Photo of Rosanna Caira
Photo by Nick Wong

As technology becomes entrenched in our lives, businesses are being forced to leverage its power to become more profitable and efficient. According to the third annual IT Portrait of Canadian Businesses Survey conducted by Canadian IT solutions firm, NOVIPRO, artificial-intelligence adoption is on the rise amongst mid- to large-sized companies, with more than one-third (34 per cent) of businesses planning to invest in AI within the next two years. This represents an increase of 48 per cent compared to 2017.

Interestingly, while advances are being made daily, cyber-security remains the Achilles heel for the hotel industry, says the survey, with more than half (57 per cent) owning confidential information on their clients, and, of these, nearly four in five (79 per cent) have already fallen victim to a cyber attack. Perhaps most troubling is the lack of processes in place to manage a cyberattack, with one quarter (25 per cent) of businesses without a recovery plan in place and nearly half (49 per cent) citing they wouldn’t write a note to clients in the event of a data breach.

“While it’s wonderful to see Canadian businesses continue to advance and adopt new technologies, like AI, it’s important that companies are properly equipped to manage these new technologies so they become an asset, not an issue,” says Yves Paquette, co-founder, president, and CEO of NOVIPRO.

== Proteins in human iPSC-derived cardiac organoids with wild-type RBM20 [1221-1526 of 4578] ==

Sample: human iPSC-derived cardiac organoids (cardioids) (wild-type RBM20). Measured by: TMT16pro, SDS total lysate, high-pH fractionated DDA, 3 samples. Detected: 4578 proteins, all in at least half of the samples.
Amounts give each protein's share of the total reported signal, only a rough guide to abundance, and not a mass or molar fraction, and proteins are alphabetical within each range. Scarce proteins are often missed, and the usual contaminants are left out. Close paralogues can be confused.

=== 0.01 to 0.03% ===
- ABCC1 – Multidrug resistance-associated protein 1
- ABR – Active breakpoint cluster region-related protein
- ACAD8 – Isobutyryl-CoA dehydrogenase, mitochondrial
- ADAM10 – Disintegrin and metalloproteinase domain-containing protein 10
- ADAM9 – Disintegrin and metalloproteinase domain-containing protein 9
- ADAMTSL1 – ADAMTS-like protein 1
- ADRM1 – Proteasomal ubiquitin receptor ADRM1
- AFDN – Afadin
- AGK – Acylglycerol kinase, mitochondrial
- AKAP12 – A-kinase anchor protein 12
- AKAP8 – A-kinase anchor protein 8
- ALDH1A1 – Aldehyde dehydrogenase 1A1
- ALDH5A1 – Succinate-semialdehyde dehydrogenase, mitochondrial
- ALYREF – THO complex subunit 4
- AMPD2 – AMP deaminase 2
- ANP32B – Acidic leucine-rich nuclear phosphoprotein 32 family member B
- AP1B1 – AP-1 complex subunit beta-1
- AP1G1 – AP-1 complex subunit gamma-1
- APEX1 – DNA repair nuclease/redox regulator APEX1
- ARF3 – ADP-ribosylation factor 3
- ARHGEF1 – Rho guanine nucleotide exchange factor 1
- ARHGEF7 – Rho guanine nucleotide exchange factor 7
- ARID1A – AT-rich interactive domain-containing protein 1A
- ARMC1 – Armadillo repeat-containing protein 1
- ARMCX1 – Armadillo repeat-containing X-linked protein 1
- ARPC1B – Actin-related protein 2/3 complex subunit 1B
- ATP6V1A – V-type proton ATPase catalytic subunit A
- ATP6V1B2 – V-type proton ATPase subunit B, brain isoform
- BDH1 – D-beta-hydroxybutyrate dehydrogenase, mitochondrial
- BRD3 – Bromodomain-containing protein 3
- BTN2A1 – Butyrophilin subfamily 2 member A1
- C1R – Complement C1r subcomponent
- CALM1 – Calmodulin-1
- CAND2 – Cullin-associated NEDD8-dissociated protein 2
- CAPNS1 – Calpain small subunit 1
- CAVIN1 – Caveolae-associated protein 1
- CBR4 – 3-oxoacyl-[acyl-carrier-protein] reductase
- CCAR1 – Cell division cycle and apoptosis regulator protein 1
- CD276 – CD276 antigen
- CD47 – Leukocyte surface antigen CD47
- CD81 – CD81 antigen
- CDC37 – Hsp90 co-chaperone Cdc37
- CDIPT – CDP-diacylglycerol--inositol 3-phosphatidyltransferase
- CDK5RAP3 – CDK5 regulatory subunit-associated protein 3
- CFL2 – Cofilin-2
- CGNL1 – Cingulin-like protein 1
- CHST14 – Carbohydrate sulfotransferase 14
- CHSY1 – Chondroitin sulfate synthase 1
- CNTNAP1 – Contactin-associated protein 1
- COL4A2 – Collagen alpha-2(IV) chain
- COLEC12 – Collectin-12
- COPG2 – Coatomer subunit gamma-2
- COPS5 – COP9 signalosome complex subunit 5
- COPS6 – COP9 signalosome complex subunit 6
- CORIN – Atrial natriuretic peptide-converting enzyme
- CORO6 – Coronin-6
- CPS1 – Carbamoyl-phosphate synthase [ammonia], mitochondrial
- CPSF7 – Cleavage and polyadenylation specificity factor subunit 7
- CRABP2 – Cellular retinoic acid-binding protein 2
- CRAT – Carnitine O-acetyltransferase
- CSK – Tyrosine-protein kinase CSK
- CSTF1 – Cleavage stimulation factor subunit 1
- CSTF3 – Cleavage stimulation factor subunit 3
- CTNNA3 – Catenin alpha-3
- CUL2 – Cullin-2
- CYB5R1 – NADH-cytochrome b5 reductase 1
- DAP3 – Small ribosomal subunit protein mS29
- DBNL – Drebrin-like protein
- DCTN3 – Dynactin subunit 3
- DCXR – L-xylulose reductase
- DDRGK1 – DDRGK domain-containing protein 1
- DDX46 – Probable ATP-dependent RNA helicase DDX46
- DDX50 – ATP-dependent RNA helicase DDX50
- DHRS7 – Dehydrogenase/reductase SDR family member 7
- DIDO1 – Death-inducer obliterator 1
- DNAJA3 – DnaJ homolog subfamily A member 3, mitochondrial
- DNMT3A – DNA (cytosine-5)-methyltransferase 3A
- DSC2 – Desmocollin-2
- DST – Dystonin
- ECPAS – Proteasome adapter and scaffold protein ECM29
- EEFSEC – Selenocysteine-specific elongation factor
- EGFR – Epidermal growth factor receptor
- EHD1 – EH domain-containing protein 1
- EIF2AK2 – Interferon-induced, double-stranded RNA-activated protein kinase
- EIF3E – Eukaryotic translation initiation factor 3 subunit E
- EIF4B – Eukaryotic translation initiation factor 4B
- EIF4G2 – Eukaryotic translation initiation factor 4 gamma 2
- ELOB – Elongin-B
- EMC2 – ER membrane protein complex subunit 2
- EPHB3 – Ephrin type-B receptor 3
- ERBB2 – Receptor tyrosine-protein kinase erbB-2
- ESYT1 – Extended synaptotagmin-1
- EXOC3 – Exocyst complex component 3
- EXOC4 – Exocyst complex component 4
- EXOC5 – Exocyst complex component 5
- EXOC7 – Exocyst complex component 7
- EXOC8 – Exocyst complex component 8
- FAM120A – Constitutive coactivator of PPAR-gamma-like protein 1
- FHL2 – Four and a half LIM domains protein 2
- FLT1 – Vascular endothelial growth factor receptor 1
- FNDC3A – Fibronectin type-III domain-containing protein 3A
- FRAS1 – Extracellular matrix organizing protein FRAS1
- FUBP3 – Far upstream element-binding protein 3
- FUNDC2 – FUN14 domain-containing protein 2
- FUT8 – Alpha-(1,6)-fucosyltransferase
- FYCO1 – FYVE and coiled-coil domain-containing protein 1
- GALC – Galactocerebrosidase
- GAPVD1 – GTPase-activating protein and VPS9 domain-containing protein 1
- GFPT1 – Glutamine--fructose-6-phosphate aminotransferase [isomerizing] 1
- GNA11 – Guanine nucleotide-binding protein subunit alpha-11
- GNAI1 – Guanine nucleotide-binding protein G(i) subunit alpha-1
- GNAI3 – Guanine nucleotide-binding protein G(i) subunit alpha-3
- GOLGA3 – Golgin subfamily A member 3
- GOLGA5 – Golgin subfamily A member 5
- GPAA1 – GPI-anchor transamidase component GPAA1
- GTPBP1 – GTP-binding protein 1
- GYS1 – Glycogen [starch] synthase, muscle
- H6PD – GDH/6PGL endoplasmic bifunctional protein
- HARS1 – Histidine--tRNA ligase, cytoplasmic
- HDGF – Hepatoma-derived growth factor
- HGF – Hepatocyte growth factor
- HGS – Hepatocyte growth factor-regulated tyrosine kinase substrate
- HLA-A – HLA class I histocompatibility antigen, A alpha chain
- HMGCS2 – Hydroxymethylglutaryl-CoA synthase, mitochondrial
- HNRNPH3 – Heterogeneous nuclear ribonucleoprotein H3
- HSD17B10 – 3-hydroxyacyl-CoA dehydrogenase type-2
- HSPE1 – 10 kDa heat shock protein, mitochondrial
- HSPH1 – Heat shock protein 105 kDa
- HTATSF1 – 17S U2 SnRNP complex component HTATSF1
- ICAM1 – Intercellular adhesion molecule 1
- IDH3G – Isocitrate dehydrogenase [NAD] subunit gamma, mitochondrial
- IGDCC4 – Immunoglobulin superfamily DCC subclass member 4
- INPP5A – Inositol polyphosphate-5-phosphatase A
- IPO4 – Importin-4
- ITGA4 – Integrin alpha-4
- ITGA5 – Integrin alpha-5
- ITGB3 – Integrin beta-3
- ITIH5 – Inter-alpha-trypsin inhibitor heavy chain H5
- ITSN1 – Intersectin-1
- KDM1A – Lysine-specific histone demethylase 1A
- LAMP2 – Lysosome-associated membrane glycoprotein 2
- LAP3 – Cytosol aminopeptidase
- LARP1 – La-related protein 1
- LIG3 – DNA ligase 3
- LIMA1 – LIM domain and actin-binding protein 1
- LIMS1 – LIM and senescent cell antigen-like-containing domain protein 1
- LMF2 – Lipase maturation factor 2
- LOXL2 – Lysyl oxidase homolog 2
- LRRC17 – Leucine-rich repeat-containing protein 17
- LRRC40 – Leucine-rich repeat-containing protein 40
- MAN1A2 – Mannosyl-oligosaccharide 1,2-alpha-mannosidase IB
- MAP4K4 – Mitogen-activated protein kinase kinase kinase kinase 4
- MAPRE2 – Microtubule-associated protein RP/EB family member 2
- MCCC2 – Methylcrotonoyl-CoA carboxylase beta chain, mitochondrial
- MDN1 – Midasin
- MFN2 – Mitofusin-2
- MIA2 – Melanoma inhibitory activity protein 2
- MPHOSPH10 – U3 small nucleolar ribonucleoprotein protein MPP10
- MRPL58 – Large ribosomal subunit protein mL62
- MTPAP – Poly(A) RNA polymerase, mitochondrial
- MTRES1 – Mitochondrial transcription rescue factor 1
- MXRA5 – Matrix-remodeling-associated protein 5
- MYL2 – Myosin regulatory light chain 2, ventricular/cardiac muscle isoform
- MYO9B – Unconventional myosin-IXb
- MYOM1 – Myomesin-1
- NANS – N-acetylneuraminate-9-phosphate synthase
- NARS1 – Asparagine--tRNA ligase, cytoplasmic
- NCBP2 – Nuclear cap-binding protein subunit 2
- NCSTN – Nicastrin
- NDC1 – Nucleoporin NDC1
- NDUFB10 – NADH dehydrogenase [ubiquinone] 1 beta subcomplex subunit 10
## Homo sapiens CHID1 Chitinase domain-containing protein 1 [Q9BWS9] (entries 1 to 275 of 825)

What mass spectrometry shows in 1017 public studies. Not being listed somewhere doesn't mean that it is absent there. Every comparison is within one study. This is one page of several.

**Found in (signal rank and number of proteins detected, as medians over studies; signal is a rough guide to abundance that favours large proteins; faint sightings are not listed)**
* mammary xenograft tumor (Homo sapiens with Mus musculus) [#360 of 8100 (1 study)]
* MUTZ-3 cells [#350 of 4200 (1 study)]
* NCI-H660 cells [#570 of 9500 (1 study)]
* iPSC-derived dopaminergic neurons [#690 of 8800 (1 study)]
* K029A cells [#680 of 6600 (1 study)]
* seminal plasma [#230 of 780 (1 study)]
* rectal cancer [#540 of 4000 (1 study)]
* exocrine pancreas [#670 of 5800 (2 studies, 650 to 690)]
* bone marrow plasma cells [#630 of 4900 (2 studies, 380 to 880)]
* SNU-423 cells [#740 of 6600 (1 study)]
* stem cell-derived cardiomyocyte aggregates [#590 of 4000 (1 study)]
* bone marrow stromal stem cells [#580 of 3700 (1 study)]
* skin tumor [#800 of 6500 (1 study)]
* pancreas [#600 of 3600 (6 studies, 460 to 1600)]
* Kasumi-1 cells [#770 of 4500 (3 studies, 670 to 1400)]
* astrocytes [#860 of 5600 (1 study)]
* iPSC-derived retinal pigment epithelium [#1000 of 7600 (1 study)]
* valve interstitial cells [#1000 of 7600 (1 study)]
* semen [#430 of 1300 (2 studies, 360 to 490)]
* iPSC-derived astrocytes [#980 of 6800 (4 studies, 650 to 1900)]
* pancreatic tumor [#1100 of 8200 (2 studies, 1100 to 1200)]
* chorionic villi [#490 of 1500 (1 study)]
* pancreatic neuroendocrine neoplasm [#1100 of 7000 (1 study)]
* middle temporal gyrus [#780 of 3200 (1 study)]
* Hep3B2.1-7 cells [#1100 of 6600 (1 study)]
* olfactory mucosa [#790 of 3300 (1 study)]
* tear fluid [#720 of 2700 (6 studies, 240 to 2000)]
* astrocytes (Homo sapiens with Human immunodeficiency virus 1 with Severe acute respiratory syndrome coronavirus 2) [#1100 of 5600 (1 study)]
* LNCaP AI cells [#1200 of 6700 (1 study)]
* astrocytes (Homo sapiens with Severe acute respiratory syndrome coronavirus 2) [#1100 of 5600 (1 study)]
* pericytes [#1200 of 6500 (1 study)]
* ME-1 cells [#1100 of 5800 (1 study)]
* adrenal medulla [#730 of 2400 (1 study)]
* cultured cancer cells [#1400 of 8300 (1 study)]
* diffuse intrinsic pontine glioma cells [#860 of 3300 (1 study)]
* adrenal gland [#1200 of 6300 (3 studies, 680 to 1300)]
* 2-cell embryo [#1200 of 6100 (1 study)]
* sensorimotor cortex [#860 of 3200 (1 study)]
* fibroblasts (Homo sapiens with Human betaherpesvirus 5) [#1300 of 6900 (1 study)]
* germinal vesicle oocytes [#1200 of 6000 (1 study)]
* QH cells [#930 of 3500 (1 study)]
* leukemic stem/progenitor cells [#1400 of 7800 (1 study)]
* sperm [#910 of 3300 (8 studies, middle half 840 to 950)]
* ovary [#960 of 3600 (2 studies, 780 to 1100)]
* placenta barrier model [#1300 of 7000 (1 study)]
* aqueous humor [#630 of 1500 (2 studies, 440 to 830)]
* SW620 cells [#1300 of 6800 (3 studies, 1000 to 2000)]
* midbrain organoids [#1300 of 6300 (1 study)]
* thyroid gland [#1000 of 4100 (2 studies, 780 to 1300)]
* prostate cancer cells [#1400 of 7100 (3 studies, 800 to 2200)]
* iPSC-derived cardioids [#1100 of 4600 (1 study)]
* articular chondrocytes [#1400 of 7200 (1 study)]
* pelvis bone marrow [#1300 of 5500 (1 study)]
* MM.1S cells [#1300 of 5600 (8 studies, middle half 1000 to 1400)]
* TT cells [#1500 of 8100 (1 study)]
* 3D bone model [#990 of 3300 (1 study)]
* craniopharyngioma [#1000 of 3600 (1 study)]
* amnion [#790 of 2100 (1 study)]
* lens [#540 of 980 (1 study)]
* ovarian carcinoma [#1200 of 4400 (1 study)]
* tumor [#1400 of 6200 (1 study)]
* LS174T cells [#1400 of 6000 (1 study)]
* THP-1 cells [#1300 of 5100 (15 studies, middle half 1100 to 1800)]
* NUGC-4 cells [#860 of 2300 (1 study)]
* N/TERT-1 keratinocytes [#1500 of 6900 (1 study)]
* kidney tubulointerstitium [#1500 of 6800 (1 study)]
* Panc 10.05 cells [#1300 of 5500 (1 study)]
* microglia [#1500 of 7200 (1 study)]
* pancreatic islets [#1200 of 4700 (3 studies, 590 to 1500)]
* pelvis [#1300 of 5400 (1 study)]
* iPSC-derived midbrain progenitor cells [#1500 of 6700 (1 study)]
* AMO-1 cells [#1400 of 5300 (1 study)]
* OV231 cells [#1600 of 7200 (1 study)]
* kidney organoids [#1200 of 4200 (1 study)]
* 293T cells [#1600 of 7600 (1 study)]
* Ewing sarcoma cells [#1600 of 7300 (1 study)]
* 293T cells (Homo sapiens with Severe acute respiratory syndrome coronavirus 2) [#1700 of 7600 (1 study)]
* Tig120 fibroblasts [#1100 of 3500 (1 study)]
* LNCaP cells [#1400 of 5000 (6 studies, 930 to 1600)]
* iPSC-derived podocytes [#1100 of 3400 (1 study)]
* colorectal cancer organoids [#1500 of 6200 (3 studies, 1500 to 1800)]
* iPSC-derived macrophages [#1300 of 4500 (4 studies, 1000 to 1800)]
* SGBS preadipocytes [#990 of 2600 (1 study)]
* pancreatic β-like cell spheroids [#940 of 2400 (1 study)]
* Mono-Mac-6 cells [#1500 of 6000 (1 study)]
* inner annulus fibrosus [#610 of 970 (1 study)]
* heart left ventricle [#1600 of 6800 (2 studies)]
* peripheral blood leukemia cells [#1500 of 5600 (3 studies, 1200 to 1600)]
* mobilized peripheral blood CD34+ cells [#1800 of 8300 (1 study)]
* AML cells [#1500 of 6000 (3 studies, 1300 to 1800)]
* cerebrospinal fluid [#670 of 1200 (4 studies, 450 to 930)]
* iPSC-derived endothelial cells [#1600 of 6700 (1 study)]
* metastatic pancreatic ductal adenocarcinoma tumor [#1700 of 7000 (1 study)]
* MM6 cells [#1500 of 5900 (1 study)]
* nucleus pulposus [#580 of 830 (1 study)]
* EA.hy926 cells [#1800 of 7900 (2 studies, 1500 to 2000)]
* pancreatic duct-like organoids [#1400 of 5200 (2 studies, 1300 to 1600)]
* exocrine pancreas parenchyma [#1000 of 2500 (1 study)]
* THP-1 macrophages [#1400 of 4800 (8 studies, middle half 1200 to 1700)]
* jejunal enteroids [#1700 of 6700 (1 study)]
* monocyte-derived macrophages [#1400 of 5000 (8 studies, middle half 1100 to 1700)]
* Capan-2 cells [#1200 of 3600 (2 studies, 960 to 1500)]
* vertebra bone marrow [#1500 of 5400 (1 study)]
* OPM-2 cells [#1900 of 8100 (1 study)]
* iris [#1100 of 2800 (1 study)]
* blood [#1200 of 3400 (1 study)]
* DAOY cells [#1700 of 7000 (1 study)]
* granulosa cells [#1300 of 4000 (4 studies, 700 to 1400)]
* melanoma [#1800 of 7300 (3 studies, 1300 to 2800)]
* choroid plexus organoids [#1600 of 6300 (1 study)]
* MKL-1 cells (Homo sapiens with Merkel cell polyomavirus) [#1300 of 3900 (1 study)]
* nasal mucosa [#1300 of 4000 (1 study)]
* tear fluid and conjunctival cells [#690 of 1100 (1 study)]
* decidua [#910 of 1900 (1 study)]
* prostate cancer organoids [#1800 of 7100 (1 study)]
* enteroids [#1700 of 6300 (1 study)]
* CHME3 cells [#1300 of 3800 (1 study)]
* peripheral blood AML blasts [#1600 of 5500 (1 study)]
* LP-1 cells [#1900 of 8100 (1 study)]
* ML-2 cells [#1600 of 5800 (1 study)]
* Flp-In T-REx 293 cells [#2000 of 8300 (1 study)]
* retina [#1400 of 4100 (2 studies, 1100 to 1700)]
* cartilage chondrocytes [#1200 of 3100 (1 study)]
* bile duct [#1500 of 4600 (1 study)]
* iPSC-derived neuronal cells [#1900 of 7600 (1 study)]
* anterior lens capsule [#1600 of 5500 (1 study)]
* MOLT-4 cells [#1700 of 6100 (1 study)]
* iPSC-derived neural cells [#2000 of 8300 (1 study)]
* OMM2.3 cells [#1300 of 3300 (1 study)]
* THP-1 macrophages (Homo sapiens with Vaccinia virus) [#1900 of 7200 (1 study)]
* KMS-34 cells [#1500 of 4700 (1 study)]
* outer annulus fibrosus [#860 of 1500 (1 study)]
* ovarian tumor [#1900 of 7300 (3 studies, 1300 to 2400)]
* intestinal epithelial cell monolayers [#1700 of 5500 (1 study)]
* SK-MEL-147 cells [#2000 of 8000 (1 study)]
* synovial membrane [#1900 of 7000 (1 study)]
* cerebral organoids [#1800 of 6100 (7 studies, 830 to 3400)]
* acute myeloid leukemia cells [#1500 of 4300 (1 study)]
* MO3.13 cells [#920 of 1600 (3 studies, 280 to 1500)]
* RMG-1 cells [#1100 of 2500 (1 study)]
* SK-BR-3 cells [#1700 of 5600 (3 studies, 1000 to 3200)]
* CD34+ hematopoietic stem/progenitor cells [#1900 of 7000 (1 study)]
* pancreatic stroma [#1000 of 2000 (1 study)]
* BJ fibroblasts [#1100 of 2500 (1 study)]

The survey also shows that, while all provinces continue to plan on major tech investments in AI in the next two years, not all businesses are in sync. Surprisingly, Ontario businesses are planning the fewest number of investments at 35 per cent, compared to Atlantic Canada (48 per cent), Quebec (42 per cent), British Columbia (42 per cent) and the Prairies (41 per cent).

As the labour shortage continues to be a growing challenge in Canada, respondents from the travel-and-tourism industry plan to invest in AI to increase their productivity (50 per cent) and improve customer experience (50 per cent).

In addition to AI, the survey sheds light on the current state of cybersecurity amongst Canadian companies. While 28 per cent of Canadian businesses admit they’ve been victims of cyberattacks in 2018, only 25 per cent of Ontario businesses were victims this year, compared to 34 per cent in 2017.

Editor’s Note: Thirty years ago, the topic of cybersecurity wasn’t on most people’s radar, as technology was still in its infancy. Take a journey back to the year Hotelier was born with this 30th-anniversary special retrospective look starting on page 11. Enjoy the memories and help us celebrate this special milestone. Happy reading and happy birthday to us.


Please enter your comment!
Please enter your name here

This site uses Akismet to reduce spam. Learn how your comment data is processed.